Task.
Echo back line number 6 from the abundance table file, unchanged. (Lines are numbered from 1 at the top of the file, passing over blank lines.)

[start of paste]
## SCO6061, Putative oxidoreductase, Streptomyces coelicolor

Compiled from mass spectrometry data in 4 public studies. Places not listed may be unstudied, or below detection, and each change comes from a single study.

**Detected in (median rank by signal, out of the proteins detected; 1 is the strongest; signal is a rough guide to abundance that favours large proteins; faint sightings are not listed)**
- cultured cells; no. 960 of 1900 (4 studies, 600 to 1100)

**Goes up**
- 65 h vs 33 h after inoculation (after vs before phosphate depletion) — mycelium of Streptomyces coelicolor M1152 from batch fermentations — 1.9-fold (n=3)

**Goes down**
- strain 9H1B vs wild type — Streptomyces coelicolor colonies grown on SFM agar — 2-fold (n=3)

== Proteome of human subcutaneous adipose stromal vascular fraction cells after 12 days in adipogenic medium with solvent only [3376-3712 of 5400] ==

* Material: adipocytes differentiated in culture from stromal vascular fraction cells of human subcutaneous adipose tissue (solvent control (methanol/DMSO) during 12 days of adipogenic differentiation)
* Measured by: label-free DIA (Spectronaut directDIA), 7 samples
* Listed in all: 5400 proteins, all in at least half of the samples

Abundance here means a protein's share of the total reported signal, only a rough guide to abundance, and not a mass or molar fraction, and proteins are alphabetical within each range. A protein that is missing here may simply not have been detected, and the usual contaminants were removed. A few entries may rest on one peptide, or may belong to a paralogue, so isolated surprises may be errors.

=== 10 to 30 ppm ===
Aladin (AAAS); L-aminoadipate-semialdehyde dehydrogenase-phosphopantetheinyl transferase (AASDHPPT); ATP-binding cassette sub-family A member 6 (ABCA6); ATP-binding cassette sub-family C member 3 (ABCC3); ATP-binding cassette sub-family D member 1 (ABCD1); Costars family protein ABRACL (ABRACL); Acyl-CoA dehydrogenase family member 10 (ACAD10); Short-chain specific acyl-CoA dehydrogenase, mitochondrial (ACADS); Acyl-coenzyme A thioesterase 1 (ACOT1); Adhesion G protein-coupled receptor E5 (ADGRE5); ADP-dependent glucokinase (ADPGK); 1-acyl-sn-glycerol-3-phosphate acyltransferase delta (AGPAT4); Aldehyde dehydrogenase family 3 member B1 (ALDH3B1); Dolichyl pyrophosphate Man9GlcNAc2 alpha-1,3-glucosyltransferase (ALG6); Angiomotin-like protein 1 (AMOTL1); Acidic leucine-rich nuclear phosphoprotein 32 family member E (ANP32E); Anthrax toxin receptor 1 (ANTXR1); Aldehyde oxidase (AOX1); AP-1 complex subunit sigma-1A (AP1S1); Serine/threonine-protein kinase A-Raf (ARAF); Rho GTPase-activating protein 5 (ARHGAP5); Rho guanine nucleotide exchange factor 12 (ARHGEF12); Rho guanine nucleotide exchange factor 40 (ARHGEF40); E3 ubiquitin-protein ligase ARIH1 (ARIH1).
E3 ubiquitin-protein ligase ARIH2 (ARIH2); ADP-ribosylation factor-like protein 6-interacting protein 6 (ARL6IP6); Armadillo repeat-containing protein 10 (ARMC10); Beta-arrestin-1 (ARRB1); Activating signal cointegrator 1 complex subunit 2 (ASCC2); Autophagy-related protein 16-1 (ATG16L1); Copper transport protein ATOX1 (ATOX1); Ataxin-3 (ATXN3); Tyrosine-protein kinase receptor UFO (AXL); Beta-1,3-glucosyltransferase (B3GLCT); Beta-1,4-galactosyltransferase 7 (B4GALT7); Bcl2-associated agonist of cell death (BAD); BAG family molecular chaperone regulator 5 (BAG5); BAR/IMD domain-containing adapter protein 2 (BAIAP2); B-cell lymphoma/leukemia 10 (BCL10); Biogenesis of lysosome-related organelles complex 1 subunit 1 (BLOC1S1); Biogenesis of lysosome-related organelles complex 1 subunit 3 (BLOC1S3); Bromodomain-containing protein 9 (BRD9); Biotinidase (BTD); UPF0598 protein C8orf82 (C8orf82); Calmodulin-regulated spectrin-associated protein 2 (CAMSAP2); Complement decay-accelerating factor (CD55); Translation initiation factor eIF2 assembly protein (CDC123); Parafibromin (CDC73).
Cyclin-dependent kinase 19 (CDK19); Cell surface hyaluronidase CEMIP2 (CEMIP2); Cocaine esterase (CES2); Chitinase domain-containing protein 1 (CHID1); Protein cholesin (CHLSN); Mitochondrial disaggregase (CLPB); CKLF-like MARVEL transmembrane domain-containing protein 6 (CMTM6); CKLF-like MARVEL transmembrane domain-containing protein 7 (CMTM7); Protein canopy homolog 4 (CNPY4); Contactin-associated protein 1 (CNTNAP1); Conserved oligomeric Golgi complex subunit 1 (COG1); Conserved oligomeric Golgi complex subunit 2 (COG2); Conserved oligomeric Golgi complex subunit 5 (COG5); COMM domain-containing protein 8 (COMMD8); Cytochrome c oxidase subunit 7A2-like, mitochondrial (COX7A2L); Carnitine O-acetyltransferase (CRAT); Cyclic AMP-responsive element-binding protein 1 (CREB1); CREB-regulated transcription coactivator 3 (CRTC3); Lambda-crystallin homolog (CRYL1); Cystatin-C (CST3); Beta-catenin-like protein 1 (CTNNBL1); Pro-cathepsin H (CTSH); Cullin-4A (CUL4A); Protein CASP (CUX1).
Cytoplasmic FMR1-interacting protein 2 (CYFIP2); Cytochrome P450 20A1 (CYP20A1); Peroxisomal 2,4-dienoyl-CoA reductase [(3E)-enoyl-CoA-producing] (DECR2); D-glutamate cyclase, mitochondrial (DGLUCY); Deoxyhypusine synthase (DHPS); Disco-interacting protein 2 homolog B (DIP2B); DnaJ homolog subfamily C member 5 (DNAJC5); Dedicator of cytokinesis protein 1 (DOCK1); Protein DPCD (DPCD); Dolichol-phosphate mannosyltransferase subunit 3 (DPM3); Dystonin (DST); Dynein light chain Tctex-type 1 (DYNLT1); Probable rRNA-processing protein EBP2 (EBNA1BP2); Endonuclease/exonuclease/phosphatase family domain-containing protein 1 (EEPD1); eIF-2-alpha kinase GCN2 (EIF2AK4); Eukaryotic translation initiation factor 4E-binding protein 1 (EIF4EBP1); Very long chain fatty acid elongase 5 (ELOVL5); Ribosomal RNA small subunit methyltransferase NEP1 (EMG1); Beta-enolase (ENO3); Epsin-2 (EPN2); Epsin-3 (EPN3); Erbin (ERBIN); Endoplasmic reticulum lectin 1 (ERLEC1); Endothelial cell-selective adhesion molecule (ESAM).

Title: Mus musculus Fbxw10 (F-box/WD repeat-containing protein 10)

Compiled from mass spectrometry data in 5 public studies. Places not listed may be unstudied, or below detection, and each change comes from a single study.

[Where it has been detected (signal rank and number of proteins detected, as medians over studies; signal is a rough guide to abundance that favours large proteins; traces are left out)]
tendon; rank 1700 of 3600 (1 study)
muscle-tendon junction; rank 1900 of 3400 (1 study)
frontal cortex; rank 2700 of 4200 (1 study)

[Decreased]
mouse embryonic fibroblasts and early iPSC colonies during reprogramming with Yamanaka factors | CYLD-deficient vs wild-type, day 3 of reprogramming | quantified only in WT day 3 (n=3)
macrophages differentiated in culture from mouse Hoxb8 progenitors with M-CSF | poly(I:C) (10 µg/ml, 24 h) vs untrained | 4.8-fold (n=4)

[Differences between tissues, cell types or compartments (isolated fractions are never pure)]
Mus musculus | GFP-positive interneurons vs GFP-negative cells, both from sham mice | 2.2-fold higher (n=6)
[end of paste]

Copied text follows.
- 65 h vs 33 h after inoculation (after vs before phosphate depletion) — mycelium of Streptomyces coelicolor M1152 from batch fermentations — 1.9-fold (n=3)